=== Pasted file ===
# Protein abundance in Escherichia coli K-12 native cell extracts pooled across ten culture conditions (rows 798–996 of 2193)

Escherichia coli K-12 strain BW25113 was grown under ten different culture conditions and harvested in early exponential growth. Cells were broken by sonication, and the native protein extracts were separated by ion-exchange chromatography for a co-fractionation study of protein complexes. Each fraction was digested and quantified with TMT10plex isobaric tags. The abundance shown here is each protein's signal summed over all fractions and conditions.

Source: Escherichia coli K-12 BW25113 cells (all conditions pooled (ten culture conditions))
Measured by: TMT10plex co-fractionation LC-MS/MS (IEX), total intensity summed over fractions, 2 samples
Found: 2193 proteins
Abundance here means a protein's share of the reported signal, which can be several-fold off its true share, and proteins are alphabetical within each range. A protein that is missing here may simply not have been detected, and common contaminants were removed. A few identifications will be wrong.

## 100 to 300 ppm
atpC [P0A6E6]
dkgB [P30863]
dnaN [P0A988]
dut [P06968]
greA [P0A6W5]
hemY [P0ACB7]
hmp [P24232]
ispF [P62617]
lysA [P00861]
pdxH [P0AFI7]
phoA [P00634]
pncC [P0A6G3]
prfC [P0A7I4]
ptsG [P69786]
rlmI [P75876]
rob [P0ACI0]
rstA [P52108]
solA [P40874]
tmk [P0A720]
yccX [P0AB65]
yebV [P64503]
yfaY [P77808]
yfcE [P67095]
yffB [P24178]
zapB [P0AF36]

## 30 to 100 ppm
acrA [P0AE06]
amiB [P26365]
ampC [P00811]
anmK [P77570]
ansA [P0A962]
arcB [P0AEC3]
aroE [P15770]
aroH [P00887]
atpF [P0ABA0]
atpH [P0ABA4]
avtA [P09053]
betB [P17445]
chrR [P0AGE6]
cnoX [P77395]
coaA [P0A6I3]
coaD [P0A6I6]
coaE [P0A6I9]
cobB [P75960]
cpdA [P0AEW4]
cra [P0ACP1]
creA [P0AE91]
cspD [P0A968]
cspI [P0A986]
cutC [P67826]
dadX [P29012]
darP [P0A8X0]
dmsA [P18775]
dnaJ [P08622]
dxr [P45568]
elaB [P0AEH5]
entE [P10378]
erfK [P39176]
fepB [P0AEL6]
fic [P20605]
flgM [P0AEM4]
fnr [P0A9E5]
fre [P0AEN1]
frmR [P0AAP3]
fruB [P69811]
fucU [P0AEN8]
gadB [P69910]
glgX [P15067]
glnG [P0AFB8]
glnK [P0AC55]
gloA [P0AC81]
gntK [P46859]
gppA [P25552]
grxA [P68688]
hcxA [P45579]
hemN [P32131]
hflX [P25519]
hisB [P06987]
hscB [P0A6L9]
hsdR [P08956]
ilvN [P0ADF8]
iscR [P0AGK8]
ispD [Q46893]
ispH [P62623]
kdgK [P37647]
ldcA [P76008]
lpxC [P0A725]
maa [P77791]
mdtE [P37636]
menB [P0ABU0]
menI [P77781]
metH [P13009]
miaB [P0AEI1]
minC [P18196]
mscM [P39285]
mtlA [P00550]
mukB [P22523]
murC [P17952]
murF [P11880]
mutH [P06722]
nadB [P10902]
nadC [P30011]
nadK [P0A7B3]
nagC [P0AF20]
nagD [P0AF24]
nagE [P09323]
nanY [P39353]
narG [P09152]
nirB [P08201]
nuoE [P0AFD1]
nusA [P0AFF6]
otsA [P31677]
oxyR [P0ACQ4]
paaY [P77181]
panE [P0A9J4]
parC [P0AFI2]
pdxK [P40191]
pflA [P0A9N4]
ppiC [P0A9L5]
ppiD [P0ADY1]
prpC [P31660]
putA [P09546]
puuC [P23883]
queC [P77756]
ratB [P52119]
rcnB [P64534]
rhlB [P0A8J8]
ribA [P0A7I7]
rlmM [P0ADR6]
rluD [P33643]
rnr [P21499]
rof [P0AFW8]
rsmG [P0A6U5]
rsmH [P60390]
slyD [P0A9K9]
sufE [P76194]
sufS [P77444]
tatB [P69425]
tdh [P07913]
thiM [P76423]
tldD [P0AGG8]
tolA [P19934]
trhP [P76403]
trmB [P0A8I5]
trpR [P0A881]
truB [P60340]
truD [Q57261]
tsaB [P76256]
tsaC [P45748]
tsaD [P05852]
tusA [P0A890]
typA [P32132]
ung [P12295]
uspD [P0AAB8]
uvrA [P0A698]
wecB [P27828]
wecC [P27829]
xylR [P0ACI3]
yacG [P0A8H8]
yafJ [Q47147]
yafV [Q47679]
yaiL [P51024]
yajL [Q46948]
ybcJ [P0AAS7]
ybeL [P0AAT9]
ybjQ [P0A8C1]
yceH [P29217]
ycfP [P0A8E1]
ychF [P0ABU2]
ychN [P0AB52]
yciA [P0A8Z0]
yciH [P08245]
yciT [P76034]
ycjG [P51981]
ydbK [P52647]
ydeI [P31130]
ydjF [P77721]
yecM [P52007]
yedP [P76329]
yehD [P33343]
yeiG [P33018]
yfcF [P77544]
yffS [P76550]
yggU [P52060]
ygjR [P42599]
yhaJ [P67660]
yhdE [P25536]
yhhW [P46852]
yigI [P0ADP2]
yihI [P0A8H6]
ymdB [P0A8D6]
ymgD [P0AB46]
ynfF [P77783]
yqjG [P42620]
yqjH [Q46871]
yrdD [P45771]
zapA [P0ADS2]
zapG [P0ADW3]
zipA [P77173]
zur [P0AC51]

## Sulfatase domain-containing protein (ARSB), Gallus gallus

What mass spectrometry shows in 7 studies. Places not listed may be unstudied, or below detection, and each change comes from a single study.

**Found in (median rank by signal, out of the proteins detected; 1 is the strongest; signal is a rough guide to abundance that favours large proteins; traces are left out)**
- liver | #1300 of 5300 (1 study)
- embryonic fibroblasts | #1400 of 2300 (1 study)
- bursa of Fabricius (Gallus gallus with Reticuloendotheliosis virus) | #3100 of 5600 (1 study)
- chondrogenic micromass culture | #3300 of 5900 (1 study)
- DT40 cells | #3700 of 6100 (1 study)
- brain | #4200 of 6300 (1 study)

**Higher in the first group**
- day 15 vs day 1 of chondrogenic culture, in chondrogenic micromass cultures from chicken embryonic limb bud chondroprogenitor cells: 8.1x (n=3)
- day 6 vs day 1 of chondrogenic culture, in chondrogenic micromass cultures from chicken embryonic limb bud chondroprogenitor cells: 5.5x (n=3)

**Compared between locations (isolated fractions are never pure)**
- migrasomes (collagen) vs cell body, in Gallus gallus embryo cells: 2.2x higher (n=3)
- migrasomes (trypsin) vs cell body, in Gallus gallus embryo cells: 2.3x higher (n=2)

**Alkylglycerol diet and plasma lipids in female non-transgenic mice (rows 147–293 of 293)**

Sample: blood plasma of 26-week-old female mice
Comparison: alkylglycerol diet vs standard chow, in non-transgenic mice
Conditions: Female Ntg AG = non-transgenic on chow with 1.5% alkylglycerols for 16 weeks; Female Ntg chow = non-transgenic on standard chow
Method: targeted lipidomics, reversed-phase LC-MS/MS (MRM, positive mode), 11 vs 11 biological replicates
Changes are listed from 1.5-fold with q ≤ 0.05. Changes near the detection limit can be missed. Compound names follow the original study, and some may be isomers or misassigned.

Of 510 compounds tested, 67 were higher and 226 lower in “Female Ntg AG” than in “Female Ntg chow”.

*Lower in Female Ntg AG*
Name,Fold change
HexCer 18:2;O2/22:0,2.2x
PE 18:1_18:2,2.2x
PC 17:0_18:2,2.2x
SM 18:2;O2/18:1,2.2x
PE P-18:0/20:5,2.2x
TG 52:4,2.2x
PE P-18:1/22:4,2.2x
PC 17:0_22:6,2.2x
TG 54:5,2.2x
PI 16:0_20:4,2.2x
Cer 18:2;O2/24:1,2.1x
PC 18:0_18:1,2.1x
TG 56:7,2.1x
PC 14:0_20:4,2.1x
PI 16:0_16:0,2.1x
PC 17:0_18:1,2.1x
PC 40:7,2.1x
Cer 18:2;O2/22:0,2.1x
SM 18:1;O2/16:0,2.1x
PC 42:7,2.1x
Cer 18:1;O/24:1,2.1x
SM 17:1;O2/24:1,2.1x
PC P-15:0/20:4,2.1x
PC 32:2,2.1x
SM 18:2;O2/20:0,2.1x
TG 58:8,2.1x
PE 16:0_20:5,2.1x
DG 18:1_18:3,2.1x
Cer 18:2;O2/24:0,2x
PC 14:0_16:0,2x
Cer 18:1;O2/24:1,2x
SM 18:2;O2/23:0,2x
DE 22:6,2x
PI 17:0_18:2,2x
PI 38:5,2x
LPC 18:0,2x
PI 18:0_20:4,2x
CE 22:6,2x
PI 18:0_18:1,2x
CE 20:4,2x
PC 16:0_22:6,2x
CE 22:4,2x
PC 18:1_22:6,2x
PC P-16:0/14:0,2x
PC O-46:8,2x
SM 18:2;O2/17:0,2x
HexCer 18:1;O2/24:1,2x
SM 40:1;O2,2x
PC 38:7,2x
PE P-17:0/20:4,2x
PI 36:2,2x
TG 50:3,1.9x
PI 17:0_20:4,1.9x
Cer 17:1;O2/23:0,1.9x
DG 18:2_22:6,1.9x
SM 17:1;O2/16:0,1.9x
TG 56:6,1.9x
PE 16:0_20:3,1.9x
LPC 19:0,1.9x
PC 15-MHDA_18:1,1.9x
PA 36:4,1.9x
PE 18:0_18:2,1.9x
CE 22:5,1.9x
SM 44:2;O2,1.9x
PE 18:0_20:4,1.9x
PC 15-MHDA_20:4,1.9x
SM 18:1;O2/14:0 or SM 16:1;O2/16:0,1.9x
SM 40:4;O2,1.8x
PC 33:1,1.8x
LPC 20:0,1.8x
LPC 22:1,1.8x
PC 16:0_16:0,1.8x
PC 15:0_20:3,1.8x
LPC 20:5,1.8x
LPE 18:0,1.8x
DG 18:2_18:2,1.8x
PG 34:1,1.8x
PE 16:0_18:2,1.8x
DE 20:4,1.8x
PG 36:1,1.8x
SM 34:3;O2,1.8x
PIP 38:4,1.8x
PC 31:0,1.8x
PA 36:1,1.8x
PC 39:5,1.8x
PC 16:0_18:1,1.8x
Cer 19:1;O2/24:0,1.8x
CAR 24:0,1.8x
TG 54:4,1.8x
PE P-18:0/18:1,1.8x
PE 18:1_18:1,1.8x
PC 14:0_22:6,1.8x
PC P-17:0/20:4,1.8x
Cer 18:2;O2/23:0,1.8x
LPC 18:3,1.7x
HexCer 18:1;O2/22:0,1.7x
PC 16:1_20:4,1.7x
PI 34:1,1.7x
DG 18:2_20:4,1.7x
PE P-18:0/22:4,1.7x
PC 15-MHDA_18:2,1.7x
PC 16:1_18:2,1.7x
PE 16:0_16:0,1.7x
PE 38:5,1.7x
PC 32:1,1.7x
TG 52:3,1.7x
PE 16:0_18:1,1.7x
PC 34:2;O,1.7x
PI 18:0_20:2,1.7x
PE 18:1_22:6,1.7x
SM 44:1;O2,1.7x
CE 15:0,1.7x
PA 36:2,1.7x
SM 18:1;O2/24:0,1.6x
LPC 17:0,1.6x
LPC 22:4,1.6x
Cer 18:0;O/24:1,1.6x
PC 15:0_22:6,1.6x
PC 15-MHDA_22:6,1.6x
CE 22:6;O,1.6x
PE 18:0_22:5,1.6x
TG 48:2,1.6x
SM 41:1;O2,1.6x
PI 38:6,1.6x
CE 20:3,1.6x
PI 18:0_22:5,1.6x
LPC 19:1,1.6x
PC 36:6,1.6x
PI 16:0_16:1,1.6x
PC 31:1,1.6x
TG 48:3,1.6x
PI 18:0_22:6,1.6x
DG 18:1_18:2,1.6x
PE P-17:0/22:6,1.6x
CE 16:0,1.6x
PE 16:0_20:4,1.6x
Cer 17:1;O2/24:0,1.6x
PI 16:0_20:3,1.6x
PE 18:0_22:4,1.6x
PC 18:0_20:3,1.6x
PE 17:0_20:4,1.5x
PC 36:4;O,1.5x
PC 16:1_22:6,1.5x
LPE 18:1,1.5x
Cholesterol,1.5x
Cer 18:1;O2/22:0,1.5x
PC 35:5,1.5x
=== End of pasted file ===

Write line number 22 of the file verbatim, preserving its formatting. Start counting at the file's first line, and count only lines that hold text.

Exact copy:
rlmI [P75876]